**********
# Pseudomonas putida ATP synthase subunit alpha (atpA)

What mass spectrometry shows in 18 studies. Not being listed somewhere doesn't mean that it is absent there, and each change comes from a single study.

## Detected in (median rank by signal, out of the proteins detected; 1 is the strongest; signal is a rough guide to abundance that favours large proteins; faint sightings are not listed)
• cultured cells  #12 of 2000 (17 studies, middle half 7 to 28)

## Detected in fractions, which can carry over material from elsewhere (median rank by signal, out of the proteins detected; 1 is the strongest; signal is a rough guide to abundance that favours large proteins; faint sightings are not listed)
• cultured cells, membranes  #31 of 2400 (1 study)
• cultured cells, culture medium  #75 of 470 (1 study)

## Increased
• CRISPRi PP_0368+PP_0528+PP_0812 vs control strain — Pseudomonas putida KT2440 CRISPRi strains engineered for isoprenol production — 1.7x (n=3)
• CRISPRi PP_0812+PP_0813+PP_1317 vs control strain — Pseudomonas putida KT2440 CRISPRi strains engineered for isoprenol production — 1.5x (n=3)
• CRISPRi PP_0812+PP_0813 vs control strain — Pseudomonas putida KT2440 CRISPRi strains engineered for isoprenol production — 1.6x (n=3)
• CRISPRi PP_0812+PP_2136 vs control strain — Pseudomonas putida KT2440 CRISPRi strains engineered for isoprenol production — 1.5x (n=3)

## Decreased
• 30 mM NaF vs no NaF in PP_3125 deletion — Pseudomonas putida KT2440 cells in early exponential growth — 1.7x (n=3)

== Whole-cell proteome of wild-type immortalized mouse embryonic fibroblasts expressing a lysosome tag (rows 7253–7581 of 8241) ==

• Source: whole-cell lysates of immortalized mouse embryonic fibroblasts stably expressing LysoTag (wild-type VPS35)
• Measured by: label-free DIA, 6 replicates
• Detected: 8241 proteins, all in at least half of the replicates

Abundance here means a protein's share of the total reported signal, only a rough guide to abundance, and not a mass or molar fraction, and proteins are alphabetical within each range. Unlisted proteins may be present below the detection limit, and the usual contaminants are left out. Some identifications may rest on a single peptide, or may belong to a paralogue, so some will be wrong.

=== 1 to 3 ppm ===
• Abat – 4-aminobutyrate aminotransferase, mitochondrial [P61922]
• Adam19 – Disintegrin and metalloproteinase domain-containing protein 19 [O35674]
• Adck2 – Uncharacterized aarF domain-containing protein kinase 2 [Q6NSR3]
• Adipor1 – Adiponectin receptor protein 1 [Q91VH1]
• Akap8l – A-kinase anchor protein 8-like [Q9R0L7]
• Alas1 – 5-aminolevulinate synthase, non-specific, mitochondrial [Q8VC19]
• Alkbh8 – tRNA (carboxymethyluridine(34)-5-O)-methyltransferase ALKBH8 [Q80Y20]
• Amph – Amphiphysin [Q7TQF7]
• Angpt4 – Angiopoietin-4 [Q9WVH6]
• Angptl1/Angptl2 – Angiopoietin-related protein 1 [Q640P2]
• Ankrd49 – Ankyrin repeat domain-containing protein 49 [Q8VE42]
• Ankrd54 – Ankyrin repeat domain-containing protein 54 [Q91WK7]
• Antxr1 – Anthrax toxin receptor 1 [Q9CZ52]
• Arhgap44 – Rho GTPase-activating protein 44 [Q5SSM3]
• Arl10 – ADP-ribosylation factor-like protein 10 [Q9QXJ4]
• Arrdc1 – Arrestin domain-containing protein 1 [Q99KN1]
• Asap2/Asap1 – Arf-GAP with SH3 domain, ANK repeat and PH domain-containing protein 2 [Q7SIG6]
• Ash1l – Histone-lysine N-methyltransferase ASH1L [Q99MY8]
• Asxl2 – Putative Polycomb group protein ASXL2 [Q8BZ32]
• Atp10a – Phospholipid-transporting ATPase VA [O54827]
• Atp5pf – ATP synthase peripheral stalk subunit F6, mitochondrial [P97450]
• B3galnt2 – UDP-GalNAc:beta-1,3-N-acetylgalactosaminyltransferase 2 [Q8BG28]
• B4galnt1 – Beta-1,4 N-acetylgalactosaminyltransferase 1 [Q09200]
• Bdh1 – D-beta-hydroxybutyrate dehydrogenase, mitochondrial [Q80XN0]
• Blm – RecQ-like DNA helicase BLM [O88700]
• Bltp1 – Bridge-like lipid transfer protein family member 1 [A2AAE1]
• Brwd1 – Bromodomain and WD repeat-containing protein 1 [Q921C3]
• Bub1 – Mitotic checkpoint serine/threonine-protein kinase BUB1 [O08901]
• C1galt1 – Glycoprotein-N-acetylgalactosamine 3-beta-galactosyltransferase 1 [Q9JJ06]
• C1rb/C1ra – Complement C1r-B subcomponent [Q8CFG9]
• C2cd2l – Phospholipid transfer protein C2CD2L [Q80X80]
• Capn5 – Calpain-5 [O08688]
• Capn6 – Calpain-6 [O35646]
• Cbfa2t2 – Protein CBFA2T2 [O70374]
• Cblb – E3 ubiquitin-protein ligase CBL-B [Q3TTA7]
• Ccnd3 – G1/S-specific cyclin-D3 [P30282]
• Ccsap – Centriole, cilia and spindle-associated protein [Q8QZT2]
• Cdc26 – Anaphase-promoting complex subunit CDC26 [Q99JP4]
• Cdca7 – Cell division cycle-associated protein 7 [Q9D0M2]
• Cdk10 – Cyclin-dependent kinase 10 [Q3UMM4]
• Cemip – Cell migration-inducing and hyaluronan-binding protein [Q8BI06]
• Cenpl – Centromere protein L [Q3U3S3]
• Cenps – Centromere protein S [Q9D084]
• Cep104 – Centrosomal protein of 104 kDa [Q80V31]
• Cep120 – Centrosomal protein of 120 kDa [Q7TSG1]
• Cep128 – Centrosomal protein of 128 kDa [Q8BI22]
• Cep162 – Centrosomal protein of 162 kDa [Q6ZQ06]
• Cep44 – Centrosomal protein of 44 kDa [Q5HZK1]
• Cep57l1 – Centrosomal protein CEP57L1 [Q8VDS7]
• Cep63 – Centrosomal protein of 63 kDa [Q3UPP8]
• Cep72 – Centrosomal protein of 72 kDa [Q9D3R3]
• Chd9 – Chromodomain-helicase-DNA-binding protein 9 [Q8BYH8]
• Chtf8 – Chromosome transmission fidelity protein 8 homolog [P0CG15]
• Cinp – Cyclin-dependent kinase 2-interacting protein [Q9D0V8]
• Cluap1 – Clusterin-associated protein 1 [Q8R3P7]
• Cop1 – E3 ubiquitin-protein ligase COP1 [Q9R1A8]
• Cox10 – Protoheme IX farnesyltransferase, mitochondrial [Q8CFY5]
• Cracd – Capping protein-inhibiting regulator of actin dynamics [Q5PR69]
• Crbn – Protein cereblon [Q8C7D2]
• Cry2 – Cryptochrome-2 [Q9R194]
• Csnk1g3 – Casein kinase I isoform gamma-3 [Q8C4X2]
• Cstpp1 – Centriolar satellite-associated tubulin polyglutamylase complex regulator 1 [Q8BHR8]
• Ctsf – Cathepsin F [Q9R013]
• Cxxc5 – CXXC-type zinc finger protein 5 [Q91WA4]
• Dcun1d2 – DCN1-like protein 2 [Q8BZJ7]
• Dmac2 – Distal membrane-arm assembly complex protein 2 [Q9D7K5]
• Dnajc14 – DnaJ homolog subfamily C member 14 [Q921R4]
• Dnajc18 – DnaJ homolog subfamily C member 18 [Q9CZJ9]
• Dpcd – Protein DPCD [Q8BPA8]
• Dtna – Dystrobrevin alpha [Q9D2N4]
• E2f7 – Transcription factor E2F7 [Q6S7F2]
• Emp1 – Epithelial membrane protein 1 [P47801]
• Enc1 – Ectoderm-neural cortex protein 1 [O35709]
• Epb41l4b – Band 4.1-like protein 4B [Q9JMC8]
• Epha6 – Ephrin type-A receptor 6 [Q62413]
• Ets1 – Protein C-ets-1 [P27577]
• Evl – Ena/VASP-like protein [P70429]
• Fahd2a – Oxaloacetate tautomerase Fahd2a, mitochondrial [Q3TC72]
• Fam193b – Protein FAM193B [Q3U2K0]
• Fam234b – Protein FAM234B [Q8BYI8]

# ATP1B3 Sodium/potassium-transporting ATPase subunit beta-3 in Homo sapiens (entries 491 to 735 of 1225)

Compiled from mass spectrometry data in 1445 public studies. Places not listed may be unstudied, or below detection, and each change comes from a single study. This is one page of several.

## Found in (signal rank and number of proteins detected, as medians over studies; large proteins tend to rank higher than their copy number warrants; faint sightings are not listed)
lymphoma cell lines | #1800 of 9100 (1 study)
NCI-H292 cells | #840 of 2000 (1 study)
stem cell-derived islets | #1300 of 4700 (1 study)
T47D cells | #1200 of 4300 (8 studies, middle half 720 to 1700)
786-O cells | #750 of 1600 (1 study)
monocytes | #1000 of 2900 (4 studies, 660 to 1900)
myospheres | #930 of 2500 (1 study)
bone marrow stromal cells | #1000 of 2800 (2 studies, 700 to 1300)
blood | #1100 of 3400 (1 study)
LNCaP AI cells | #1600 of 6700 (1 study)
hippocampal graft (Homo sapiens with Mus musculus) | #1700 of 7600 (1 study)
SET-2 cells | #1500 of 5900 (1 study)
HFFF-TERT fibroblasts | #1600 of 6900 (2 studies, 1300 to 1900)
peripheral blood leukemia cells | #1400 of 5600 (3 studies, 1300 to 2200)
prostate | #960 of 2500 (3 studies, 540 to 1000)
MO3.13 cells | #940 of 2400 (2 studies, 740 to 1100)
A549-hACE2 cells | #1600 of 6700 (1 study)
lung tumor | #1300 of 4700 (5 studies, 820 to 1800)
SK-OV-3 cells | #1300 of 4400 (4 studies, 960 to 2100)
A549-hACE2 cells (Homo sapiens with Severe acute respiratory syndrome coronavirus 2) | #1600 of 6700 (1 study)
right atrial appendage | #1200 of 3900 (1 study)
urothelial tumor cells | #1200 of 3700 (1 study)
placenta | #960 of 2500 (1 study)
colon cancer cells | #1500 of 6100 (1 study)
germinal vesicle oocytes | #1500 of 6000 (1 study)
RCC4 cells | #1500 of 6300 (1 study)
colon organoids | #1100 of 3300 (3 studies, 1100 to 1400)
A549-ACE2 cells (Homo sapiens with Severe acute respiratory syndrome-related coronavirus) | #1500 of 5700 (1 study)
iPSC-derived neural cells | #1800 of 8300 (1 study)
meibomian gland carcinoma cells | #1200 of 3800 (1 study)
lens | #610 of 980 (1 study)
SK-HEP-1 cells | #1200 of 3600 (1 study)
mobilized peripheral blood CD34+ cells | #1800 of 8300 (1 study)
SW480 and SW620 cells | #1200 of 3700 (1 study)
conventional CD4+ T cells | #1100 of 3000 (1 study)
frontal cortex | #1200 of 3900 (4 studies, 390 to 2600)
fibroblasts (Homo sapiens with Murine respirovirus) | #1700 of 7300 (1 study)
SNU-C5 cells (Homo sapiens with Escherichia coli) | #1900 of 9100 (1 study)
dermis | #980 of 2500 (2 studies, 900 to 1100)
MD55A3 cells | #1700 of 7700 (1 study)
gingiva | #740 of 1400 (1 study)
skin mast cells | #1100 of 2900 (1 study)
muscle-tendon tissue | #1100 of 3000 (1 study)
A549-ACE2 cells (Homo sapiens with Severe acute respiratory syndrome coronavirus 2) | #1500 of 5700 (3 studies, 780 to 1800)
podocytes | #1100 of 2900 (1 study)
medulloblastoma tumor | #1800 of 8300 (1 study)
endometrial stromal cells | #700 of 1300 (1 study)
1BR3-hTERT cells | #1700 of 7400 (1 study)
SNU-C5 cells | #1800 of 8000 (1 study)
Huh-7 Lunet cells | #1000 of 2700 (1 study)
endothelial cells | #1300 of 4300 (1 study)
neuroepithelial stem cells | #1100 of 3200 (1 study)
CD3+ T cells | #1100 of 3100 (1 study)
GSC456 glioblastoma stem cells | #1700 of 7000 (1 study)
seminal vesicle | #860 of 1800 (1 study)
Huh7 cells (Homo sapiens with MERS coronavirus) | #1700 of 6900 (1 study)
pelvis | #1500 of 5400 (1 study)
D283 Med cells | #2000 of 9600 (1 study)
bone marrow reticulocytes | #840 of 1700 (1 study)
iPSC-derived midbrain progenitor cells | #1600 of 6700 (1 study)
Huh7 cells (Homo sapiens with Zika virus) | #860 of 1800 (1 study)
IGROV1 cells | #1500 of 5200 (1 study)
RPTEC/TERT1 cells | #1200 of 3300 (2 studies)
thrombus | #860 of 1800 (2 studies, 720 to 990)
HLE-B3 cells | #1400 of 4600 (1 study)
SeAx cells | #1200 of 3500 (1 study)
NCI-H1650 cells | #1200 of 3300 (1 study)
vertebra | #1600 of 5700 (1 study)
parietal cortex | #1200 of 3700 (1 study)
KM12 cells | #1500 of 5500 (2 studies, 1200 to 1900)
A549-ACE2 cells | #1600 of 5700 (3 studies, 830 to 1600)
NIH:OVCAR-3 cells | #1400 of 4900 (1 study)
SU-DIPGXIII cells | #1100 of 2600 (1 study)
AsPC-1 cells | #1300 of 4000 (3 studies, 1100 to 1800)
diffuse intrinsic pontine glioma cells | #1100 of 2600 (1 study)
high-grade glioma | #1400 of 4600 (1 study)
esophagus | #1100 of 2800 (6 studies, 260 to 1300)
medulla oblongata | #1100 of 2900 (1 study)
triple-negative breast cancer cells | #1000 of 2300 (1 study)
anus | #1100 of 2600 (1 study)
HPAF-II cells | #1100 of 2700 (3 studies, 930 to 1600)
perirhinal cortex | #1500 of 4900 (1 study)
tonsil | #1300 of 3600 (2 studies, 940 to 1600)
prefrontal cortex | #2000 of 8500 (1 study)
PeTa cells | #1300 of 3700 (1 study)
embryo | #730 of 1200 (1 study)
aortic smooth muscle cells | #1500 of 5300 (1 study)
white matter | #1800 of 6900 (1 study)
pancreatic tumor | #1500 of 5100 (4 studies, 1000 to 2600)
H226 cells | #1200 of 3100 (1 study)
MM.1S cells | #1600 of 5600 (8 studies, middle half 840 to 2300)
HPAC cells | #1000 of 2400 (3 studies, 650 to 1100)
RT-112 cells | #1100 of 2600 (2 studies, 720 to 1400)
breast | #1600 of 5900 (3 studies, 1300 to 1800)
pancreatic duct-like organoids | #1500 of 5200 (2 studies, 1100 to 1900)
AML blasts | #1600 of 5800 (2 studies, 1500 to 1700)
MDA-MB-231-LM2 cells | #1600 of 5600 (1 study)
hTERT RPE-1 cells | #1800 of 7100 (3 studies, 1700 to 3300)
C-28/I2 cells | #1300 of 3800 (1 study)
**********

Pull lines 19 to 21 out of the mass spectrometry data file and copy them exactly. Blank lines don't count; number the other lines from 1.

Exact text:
Abundance here means a protein's share of the total reported signal, only a rough guide to abundance, and not a mass or molar fraction, and proteins are alphabetical within each range. Unlisted proteins may be present below the detection limit, and the usual contaminants are left out. Some identifications may rest on a single peptide, or may belong to a paralogue, so some will be wrong.

=== 1 to 3 ppm ===
• Abat – 4-aminobutyrate aminotransferase, mitochondrial [P61922]